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I recently used ASP.Net MVC with DataAnnotations and was thinking of using the same approach for a Forms project but I'm not sure how to go about it.

I have set my attributes but they do not seem to get checked when I click Save.

UPDATE: I have used Steve Sanderson's approach which will check for attributes on my class and return a collection of errors like so:

        try
        {
            Business b = new Business();
            b.Name = "feds";
            b.Description = "DFdsS";
            b.CategoryID = 1;
            b.CountryID = 2;
            b.EMail = "SSDF";
            var errors = DataAnnotationsValidationRunner.GetErrors(b);
            if (errors.Any())
                throw new RulesException(errors);

            b.Save();
        }
        catch(Exception ex)
        {

        }

What do you think of this approach?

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3 Answers 3

up vote 5 down vote accepted

Steve's example is a bit dated (though still good). The DataAnnotationsValidationRunner that he has can be replaced by the System.ComponentModel.DataAnnotations.Validator class now, it has static methods for validating properties and objects which have been decorated with DataAnnotations attributes.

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3  
There's not a ton of examples of using this Validator class outside of MVC, so you probably want to call it using something like this: var results = new List<ValidationResult>(); var success = Validator.TryValidateObject(thing, new ValidationContext(thing, null, null), results); –  Dan Fitch Dec 19 '12 at 23:00
    
Also note that if you're using [Range] you'll have to add true after results in the TryValidateObject method. –  Stephen Jan 17 '14 at 15:07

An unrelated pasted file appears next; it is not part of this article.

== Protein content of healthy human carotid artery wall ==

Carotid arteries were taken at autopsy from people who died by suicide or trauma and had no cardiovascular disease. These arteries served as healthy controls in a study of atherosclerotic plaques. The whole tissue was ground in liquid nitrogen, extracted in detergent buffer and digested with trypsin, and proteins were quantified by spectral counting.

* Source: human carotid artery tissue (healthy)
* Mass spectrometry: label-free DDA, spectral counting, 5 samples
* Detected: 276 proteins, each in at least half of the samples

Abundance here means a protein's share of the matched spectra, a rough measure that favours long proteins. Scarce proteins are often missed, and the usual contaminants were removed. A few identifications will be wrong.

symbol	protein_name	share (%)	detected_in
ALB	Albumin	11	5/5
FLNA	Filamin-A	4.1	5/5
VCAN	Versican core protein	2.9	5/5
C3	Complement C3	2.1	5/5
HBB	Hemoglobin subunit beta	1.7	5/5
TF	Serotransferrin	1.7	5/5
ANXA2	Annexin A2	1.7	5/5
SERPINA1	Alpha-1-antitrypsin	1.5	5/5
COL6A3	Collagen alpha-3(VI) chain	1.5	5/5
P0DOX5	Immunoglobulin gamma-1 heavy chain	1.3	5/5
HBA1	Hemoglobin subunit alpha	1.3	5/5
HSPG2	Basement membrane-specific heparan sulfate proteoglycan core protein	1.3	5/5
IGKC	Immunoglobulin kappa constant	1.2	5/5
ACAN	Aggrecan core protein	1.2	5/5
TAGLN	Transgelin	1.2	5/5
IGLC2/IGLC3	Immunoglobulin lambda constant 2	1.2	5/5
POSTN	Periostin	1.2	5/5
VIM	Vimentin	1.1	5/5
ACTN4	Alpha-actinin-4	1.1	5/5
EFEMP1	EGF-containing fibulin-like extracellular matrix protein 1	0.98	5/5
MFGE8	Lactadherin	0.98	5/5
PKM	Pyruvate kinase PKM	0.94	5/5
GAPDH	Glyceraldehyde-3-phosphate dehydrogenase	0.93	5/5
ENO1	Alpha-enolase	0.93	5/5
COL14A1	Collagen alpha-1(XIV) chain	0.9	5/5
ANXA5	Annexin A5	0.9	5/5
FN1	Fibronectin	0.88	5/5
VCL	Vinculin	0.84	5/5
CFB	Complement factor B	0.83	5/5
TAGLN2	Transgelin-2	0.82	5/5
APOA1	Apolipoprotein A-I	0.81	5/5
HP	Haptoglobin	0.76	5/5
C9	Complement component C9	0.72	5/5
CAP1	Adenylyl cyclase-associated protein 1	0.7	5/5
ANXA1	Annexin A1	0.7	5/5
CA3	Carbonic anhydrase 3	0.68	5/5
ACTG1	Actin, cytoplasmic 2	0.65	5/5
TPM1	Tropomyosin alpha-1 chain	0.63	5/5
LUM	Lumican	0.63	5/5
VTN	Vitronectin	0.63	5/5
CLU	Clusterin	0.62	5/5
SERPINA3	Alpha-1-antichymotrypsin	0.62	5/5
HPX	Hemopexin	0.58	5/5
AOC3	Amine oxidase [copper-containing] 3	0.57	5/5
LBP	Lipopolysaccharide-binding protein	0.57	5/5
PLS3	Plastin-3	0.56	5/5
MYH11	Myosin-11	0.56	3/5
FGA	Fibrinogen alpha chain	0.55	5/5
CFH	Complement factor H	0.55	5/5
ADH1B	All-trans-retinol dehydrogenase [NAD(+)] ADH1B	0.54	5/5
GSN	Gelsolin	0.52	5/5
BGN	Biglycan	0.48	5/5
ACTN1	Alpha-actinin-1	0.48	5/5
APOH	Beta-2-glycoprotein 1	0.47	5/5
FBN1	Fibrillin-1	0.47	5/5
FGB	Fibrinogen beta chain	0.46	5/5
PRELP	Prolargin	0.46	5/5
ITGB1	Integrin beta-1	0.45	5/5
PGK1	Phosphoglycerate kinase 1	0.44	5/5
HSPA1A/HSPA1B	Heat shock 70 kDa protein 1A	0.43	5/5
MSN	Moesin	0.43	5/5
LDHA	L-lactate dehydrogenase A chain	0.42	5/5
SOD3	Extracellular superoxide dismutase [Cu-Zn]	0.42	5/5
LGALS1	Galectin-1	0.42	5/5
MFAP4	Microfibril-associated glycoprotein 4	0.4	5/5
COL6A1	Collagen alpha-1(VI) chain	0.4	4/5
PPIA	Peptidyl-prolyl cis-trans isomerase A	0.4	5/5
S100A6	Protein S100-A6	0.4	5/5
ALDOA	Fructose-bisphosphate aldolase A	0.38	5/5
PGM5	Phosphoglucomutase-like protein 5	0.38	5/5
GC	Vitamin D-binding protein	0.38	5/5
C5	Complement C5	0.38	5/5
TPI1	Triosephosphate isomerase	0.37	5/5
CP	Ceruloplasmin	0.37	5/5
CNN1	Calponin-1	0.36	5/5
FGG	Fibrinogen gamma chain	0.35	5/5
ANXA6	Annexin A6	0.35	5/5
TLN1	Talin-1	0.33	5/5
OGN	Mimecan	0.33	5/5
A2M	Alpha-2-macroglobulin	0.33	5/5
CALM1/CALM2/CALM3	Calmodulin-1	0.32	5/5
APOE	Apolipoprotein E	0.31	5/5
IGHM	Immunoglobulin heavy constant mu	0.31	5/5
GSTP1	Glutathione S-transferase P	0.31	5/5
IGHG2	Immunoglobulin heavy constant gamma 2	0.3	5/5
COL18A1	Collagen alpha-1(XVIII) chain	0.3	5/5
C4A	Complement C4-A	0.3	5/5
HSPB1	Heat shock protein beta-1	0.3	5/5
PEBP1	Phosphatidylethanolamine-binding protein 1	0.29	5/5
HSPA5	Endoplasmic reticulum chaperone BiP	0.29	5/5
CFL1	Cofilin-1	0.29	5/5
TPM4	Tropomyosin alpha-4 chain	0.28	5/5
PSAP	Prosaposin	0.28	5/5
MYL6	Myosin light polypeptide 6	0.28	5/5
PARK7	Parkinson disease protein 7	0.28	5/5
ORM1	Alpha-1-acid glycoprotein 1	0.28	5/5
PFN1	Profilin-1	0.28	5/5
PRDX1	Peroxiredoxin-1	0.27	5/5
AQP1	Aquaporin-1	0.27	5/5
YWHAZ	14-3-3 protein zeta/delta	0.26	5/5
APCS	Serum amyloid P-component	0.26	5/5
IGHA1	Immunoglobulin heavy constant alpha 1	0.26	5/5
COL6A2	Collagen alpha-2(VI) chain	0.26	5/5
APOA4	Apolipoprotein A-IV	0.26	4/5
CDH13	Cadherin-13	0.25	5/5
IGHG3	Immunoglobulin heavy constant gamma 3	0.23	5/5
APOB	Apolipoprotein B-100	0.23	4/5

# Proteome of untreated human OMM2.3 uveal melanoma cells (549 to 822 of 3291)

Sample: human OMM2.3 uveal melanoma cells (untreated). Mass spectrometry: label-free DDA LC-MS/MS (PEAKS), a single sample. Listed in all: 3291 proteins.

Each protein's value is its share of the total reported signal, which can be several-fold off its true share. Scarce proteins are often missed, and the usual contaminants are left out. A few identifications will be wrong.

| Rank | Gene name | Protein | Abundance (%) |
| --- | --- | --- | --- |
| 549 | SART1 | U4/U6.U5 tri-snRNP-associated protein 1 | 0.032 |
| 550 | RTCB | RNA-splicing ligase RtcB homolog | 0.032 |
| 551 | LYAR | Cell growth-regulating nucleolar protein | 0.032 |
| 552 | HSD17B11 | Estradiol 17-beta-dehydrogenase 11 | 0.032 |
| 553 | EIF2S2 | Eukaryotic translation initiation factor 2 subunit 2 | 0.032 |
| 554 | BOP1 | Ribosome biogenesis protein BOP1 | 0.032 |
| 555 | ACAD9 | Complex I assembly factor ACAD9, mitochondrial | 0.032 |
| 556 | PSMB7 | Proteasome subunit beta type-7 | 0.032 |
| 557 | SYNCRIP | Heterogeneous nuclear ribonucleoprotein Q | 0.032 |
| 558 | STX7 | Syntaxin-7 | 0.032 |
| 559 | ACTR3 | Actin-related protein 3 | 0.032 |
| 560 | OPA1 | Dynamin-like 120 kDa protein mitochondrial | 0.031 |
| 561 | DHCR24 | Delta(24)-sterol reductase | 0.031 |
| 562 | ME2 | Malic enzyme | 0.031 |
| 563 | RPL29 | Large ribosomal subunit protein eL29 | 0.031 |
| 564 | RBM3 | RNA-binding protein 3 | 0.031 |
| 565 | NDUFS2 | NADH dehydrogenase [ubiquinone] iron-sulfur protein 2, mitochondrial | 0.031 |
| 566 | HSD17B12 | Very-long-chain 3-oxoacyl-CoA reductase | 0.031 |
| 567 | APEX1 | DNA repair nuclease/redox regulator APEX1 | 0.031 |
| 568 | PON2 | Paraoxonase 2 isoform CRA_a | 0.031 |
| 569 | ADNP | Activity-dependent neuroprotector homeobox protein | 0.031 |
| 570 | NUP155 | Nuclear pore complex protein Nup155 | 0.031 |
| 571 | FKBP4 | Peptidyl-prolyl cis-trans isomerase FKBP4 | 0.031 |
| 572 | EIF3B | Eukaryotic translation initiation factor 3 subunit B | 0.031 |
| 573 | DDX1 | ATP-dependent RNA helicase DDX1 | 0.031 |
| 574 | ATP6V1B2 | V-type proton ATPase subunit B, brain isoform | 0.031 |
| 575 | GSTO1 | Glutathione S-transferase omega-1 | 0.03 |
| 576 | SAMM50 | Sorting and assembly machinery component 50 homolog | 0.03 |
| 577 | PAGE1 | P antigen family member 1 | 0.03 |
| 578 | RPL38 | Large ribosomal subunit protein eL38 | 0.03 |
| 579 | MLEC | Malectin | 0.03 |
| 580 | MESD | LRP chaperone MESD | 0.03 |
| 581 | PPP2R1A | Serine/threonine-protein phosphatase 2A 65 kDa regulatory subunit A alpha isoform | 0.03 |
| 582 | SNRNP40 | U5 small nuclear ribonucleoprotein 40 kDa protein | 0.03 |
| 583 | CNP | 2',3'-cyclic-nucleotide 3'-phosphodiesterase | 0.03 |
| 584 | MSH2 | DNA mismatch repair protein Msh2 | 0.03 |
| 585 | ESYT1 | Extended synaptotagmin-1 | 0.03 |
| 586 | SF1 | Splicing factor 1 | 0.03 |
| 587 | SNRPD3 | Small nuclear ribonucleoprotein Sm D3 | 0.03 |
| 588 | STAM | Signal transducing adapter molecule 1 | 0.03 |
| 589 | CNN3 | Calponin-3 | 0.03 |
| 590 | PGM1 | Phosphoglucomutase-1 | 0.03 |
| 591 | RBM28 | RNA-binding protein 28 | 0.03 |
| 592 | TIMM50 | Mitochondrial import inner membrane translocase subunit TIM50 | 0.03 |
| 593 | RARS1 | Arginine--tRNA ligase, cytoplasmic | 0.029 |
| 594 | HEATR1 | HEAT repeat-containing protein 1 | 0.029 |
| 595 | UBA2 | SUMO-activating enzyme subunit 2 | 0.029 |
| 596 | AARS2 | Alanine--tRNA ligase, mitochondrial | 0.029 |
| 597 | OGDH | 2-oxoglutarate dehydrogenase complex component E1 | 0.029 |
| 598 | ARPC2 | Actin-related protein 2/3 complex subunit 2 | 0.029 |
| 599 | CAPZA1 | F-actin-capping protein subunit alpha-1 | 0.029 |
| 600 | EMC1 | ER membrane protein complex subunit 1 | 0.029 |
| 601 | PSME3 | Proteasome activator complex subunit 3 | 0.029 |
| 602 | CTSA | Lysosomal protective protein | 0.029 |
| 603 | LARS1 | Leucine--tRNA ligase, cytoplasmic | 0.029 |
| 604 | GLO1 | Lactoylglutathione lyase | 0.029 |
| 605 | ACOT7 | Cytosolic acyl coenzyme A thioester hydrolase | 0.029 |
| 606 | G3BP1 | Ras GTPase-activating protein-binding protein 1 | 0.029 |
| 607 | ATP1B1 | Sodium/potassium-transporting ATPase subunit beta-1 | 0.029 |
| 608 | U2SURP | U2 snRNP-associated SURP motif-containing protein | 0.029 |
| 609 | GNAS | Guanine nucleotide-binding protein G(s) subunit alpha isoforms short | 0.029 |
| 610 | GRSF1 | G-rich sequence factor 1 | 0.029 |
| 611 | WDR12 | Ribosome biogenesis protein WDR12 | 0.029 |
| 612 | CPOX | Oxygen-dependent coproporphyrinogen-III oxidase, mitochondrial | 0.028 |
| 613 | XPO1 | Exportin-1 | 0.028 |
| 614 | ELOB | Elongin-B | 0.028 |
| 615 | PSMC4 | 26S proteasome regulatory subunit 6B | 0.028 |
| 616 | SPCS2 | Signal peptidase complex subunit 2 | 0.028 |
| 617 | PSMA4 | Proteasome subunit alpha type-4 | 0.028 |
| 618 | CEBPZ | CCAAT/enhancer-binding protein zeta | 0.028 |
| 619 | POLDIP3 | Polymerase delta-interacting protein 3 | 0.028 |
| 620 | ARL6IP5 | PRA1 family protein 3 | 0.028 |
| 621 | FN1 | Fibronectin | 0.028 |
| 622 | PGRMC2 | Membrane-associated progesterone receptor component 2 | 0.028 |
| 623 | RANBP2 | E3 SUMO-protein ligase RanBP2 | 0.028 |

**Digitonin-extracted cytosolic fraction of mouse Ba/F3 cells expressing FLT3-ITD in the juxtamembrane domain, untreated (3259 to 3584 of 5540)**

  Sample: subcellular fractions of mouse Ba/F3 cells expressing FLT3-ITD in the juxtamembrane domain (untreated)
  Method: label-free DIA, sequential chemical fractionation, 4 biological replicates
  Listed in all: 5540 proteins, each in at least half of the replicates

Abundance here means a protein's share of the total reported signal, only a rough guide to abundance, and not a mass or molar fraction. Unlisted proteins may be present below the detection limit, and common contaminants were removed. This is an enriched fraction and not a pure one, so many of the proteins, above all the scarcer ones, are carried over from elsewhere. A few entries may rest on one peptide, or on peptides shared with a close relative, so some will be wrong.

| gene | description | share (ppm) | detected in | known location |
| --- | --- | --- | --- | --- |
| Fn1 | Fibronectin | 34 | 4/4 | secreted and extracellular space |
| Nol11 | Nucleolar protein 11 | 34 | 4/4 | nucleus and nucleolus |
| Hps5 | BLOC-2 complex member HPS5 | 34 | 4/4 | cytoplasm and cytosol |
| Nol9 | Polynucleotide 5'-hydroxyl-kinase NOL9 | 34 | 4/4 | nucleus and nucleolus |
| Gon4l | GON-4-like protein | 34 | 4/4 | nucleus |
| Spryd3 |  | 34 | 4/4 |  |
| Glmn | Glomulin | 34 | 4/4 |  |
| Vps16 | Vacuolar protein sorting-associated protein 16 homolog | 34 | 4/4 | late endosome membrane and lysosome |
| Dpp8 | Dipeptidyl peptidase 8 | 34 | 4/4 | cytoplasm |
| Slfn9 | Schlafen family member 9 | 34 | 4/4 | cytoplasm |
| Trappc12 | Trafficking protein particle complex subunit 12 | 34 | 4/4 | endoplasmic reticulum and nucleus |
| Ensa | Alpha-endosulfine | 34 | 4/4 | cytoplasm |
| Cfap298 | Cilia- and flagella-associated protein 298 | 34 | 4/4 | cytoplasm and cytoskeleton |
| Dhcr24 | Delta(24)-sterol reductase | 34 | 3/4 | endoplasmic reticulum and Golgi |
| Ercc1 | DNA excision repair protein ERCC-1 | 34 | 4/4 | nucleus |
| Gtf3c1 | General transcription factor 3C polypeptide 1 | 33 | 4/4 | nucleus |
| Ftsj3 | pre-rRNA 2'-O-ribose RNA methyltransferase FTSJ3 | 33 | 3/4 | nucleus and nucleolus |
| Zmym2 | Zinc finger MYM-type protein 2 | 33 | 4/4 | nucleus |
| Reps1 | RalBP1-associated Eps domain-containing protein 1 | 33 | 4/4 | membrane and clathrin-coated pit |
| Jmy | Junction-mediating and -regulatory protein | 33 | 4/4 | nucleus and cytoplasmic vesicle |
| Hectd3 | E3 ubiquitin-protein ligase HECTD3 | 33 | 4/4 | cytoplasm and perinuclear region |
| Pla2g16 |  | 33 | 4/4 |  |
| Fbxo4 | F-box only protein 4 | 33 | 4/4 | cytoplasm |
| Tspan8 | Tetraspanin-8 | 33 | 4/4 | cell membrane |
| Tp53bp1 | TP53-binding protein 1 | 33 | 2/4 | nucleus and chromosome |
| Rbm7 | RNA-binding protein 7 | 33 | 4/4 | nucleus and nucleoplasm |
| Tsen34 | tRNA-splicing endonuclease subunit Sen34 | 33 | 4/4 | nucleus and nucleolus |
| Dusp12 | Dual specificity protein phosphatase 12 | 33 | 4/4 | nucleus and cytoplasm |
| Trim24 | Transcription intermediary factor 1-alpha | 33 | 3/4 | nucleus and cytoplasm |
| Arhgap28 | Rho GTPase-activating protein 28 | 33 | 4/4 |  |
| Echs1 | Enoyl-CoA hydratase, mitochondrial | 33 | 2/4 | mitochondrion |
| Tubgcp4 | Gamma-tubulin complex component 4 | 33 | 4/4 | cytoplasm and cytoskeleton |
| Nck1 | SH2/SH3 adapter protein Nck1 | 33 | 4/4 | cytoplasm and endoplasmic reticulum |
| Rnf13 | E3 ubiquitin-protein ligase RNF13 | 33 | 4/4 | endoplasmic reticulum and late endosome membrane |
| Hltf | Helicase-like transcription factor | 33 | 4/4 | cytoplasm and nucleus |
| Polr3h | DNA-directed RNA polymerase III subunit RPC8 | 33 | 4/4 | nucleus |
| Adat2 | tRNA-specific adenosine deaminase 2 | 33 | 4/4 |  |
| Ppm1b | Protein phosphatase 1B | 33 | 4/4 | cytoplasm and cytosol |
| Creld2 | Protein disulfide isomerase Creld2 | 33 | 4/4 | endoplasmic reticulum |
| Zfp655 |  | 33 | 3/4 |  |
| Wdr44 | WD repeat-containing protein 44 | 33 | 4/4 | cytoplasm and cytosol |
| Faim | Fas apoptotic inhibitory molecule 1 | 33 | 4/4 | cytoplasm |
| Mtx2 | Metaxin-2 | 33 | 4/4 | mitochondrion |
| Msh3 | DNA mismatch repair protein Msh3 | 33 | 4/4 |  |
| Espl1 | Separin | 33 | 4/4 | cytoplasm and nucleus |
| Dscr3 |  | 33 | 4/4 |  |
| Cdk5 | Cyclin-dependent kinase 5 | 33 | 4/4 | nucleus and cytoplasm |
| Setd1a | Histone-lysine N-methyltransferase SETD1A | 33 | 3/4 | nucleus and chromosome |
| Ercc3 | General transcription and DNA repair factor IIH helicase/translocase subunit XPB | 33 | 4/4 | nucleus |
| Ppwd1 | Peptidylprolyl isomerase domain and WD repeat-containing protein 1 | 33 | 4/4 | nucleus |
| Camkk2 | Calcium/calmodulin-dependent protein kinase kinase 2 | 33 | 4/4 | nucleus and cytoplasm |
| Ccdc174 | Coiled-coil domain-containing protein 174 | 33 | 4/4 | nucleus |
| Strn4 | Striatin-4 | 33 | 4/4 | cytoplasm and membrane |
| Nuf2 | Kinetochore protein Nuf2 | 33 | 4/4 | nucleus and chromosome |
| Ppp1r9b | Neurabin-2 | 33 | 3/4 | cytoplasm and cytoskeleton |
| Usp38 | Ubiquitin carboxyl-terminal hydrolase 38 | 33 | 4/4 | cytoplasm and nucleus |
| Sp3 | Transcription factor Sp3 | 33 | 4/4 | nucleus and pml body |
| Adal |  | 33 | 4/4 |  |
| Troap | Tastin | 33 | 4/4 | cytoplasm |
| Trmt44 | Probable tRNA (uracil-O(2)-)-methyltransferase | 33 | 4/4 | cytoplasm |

Here's a simple example. suppose you have an object like the following

using System.ComponentModel.DataAnnotations;

public class Contact
{
    [Required(AllowEmptyStrings = false, ErrorMessage = "First name is required")]
    [StringLength(20, MinimumLength = 5, ErrorMessage = "First name must be between 5 and 20 characters")]
    public string FirstName { get; set; }

    public string LastName { get; set; }

    [DataType(DataType.DateTime)]
    public DateTime Birthday { get; set; }
}

And suppose we have a method that creates an instance of this class and tries to validate its properties, as listed below

    private void DoSomething()
    {
        Contact contact = new Contact { FirstName = "Armin", LastName = "Zia", Birthday = new DateTime(1988, 04, 20) };

        ValidationContext context = new ValidationContext(contact, null, null);
        IList<ValidationResult> errors = new List<ValidationResult>();

        if (!Validator.TryValidateObject(contact, context, errors,true))
        {
            foreach (ValidationResult result in errors)
                MessageBox.Show(result.ErrorMessage);
        }
        else
            MessageBox.Show("Validated");
    }

The DataAnnotations namespace is not tied to the MVC framework so you can use it in different types of applications. the code snippet above returns true, try to update the property values to get validation errors.

And make sure to checkout the reference on MSDN: DataAnnotations Namespace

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If you use newest versions of Entity Framework you can use this cmd to get a list of your errors if existing:

YourDbContext.Entity(YourEntity).GetValidationResult();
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